This Saturday the Gophers will again be in Champaign to play the Illini. Like the 1967 team, the 2014 Gophers have just one loss. And, yes, it will be Homecoming on Saturday in Champaign.
Could there be a repeat of the parade escapade?
Nah, Nestor and Vegoe—he is a magazine writer living in Pennsylvania—won’t be travelling to Champaign this year. Illinois Homecoming officials can rest easy.
Notes from a Tuesday afternoon of interviewing University of Minnesota basketball players at Williams Arena. The Gophers are preparing for their fall schedule that begins next month with a November 6 home exhibition against UMD and continues November 14 with a nationally televised game in Puerto Rico against NCAA title contender Louisville.
The nucleus of championship college basketball teams is often the guards. Minnesota features shooting guard Andre Hollins and point guard DeAndre Mathieu, team captains and seniors. They led the Gophers in scoring and assists during 2013-2014 when Minnesota had a 25-13 record and won the NIT championship.
Mathieu, who will stay in the gym until he makes 300 or more jump shots to improve his shooting, said he and Hollins “want to be the best backcourt in the conference.” When the coaches and media selected All-Big Teams after last season the two didn’t receive a lot of recognition. Both were named honorable mention by the media. Hollins was an honorable mention selection by the coaches.
Omissions haven’t gone unnoticed. “I’d be lying if I said it didn’t bother me because I was kind of upset about it,” Mathieu said. “I felt like we played good enough. I talk to him (Andre) about it all the time. We got some work to do.
“We’re going out this year and trying to be the best two guards in the league. I know we’re going to have to do our parts to make this team the best team possible. Hopefully being two of the best guards in the conference can do that.”
Last week it was announced that a media panel selected a five players preseason All-Big Ten team and neither Hollins nor Mathieu were included.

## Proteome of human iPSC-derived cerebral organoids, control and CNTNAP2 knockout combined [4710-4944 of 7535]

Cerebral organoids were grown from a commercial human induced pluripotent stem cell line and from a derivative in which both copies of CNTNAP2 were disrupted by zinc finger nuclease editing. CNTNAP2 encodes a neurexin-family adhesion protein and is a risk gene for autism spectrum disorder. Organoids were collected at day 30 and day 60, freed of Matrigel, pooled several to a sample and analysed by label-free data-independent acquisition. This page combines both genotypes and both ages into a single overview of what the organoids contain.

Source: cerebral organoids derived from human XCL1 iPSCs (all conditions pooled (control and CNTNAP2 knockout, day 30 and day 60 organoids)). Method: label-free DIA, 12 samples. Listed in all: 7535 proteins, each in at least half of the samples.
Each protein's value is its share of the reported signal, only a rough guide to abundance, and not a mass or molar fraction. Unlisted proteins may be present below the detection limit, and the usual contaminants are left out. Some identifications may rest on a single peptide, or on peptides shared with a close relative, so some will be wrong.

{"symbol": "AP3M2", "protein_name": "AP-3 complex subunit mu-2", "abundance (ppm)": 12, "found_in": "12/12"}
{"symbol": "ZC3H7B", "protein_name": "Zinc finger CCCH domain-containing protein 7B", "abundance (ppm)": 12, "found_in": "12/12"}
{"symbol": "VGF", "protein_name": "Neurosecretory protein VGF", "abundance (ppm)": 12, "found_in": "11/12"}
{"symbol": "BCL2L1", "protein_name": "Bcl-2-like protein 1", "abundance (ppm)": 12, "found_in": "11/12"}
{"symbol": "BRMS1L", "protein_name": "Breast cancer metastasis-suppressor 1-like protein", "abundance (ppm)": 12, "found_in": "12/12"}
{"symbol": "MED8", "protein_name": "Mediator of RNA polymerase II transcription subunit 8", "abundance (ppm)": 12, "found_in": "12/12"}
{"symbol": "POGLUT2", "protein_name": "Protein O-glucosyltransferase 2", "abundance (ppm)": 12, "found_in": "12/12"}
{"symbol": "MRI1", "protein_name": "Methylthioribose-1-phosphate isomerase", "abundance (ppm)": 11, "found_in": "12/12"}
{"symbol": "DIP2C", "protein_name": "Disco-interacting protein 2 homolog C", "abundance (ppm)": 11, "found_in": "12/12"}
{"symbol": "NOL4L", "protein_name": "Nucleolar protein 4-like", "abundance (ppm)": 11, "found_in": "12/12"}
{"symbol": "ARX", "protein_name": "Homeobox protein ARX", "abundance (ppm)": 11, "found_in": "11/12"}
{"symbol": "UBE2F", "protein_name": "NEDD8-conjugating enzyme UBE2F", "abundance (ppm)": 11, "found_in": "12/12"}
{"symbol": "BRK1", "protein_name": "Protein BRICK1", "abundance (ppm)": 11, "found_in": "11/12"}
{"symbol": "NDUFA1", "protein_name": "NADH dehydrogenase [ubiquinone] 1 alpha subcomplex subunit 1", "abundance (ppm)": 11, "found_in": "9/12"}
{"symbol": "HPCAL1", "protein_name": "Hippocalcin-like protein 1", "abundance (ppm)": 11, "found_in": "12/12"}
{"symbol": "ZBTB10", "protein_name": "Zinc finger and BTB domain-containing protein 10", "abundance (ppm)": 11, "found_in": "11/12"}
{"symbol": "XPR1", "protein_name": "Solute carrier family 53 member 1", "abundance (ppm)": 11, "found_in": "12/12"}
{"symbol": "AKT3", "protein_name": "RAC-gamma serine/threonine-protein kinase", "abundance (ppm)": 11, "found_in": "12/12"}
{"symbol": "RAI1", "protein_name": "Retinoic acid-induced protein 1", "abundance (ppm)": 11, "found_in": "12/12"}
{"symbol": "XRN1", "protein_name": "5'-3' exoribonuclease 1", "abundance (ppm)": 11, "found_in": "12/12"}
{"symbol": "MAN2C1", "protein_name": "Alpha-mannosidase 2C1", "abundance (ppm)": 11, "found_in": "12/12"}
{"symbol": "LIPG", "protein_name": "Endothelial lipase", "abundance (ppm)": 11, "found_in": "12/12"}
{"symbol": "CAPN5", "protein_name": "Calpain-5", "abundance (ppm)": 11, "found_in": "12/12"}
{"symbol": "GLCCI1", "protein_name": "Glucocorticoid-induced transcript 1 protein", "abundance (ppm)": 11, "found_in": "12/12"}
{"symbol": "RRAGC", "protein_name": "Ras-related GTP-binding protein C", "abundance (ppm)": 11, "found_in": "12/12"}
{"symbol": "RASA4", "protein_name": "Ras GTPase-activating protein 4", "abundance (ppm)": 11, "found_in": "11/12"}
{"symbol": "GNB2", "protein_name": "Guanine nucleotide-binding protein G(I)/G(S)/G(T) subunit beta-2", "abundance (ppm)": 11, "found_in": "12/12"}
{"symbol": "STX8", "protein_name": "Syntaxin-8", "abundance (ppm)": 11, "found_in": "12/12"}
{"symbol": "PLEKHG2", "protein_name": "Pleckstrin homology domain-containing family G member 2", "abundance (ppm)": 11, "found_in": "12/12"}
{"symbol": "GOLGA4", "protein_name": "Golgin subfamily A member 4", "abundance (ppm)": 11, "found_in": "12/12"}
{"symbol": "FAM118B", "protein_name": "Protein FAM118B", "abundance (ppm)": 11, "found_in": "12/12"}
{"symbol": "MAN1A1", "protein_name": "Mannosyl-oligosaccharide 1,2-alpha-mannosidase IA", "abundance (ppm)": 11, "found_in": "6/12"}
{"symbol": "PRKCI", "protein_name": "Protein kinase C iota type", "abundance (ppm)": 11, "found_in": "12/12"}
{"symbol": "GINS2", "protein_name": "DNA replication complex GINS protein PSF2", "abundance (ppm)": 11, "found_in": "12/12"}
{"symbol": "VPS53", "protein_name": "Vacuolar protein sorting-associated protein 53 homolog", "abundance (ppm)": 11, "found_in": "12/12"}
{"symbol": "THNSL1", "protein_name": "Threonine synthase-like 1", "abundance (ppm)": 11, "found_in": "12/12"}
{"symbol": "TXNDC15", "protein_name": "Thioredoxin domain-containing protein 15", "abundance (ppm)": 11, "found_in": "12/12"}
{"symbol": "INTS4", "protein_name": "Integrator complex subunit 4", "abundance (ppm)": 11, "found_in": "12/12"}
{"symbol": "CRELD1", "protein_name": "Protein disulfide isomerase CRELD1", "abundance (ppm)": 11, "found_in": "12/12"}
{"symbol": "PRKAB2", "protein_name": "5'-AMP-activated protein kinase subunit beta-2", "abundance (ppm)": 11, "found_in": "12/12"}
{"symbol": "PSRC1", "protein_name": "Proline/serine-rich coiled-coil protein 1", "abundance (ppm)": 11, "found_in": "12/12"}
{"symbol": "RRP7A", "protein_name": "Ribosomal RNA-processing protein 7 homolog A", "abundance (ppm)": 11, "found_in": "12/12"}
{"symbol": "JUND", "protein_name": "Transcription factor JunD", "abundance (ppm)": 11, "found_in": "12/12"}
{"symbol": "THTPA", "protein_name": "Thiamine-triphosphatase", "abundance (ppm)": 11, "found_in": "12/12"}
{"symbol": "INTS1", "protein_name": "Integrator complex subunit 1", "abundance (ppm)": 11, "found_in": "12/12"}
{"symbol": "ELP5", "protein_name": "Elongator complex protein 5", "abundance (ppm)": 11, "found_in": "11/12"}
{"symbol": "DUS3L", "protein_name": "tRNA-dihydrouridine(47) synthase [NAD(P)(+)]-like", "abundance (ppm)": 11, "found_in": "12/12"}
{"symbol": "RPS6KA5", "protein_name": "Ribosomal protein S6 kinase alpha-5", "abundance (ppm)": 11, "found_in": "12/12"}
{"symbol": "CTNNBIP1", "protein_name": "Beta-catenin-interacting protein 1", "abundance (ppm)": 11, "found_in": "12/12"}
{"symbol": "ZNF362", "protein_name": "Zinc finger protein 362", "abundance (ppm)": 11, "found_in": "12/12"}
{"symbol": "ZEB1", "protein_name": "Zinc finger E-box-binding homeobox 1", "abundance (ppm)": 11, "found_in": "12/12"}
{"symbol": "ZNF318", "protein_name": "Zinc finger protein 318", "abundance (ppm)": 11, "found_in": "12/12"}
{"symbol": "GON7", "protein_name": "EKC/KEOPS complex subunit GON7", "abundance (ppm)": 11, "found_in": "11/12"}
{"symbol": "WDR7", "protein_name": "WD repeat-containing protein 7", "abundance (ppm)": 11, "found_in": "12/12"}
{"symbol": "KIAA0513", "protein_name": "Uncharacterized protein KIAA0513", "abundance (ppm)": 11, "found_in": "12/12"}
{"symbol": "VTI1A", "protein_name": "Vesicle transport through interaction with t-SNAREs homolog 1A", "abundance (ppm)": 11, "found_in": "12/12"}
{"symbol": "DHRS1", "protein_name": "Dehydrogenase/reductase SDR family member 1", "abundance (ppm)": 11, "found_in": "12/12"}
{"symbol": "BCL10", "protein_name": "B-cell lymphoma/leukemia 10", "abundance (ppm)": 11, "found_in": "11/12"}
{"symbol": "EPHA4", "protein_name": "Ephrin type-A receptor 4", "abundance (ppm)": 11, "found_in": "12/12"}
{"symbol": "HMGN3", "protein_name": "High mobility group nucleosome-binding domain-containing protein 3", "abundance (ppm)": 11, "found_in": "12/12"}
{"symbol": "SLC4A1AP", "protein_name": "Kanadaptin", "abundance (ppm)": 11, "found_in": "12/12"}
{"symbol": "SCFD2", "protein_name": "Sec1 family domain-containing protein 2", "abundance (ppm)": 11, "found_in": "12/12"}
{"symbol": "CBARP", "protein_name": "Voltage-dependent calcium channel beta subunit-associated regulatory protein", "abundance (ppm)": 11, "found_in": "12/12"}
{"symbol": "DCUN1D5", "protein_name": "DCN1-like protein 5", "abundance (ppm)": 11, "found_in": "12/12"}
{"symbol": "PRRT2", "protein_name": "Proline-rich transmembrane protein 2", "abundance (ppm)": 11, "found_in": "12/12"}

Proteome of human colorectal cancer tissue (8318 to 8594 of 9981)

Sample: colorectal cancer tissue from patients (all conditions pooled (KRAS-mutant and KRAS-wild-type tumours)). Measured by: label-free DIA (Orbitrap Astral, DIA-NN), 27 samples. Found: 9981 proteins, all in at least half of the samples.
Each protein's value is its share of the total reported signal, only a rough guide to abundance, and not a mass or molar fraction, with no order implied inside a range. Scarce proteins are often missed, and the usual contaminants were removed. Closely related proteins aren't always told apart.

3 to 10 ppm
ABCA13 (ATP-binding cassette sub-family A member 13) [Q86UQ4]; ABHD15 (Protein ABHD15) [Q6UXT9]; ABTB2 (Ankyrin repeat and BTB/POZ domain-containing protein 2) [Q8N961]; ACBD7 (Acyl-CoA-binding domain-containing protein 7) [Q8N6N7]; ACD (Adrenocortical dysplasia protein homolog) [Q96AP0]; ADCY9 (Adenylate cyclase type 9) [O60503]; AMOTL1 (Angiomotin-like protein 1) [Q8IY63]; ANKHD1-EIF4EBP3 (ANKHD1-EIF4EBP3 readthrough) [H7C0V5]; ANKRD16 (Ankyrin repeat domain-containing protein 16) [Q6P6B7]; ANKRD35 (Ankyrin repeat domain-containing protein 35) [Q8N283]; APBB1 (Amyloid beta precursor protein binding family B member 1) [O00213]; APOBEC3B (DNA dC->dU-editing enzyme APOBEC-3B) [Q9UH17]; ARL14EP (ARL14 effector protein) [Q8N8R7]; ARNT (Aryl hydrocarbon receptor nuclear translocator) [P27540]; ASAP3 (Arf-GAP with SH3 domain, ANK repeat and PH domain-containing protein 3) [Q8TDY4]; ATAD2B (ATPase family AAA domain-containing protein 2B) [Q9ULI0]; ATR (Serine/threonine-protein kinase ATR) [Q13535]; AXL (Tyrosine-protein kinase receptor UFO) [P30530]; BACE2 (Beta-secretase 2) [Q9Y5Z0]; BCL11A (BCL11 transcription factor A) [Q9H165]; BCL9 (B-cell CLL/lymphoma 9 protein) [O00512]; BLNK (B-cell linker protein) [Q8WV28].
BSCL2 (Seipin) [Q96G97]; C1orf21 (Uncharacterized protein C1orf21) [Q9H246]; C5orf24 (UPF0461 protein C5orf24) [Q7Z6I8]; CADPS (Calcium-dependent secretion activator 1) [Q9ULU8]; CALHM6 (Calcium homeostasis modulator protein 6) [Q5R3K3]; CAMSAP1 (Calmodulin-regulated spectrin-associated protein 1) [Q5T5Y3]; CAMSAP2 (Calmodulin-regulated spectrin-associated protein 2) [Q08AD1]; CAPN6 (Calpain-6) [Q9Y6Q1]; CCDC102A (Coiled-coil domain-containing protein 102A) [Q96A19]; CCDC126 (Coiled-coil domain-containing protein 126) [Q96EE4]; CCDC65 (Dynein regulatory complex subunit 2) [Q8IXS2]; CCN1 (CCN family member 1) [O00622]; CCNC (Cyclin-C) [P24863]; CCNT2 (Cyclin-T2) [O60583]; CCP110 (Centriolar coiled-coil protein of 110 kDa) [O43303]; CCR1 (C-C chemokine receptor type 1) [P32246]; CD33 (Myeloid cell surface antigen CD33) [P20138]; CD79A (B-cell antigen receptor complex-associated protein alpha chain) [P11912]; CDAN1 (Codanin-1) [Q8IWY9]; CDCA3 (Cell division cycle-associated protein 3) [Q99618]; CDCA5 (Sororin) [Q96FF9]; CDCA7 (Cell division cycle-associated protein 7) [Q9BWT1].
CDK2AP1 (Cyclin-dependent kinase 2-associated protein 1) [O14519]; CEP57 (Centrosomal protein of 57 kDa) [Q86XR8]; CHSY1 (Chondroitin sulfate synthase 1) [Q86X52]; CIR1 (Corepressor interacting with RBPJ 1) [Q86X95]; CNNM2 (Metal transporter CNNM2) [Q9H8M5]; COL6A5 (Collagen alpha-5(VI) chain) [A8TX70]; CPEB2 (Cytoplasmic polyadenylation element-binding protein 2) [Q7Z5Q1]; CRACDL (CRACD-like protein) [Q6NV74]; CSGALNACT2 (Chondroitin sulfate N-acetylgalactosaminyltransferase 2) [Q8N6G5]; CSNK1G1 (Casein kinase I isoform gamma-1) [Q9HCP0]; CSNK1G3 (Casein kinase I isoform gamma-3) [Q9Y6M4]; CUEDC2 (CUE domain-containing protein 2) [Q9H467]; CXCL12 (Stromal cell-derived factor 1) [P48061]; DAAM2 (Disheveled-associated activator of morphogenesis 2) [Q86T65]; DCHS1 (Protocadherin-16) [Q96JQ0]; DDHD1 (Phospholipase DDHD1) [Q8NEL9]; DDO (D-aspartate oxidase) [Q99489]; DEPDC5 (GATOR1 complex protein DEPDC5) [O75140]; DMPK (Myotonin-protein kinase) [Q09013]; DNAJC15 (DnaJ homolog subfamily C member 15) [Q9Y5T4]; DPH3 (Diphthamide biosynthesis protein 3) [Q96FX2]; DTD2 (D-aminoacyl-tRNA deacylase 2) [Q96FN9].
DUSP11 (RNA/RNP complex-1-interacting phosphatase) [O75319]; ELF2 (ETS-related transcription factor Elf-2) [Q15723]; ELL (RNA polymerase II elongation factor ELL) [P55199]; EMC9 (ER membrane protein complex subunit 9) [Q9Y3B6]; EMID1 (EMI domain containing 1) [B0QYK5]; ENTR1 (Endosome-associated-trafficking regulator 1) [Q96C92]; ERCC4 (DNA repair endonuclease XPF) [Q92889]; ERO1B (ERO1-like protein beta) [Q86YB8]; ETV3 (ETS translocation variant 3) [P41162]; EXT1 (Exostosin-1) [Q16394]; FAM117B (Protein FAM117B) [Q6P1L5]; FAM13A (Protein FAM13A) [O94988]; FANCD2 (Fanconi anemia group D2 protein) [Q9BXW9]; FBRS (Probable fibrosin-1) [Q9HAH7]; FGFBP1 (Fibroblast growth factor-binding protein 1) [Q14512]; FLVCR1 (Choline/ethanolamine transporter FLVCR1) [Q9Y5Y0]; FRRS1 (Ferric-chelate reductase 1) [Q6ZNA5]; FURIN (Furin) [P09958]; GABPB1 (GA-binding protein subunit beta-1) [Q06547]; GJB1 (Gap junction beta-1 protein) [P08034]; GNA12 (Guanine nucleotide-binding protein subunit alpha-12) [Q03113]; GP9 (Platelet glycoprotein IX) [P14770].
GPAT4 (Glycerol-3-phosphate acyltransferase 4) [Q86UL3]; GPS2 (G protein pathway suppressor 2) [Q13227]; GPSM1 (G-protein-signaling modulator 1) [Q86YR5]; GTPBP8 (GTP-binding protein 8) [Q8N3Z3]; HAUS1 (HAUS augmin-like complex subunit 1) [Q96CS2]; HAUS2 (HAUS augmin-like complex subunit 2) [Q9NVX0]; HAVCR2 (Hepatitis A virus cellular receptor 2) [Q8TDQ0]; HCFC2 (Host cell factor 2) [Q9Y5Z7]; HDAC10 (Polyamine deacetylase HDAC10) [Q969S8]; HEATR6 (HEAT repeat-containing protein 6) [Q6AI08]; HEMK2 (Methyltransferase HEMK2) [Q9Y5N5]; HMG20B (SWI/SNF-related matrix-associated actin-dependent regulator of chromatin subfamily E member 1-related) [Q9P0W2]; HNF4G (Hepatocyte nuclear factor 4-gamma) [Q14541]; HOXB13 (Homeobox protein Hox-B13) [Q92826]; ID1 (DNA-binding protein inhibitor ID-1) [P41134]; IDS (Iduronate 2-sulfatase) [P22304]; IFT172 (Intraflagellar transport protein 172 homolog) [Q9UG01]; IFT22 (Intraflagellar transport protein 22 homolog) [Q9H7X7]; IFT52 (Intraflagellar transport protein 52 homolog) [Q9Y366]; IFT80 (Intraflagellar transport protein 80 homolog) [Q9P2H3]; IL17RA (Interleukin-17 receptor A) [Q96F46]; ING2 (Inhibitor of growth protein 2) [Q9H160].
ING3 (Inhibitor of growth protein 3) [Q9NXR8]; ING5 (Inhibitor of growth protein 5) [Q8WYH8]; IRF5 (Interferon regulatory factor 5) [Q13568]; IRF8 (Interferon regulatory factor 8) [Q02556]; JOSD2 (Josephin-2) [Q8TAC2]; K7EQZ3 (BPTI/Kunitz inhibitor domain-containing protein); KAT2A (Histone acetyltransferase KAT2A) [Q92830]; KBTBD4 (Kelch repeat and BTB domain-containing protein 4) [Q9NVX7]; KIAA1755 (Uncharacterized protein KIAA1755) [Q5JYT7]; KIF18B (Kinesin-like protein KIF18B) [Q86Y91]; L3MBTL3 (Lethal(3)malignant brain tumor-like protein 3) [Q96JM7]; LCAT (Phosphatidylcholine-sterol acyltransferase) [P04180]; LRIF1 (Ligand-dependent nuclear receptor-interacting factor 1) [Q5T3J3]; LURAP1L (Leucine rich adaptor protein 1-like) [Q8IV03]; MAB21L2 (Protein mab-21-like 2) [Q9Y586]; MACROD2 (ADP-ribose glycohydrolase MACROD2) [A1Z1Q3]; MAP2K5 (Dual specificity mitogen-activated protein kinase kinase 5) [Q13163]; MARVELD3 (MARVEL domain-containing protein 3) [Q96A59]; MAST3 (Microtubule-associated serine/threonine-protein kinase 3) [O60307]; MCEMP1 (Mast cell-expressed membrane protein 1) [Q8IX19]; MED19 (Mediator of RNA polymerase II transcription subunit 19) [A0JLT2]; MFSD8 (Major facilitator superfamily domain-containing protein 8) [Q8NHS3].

Mathieu said there’s no comparison between how the Gophers look now with a year ago at this time. “This team is a lot more intense—a lot more competitive. We’re trying to get it on the defensive end. I thought last year we weren’t as intense on the defensive end.”
Mathieu likes what he sees of the full court and half court defenses. It’s in the half court where he believes the Gophers will have to consistently be at their best to limit top teams including Wisconsin.
The Badgers are a unanimous preseason choice to win the Big Ten Conference regular season title. With four of five starters returning from last year’s NCAA Final Four team, the Badgers who were 30-8 last season, are a favorite to win the national championship. The Big Ten media panel voted Wisconsin center Frank Kaminsky Preseason Player of the Year.
College basketball media has wide ranging expectations for the Gophers. Lindy’s magazine, for example, forecasts a fourth place Big Ten finish behind Wisconsin, Ohio State and Nebraska. Sporting News magazine predicts the Gophers will be ninth in the conference.
Nebraska’s basketball program has newfound respect from forecasters. Gophers senior center Elliott Eliason is from Chadron, Nebraska, a small town in the western part of the state. He said there’s a “bastion of Gophers fans” in his hometown so he’s not worried about receiving a hard time because of Nebraska basketball. “Plus, we beat them (the Cornhuskers) last year in football so I give them heat for that. They care a lot more about that than anything else.”
Eliason is listed at 6-11 but said he’s a “legit” 7 feet with shoes on and wants to be listed as a 7-footer.
Junior power forward Joey King said he is stronger than last season after summer workouts and increasing his weight from 218 pounds to 234. King said basketball for him is “all about energy and effort.” He plays without fear. “I haven’t had any serious injuries to worry about—other than a broken nose and a finger. Those weren’t too bad for me. Definitely no fears out on the court. I mean people are going through worse things.”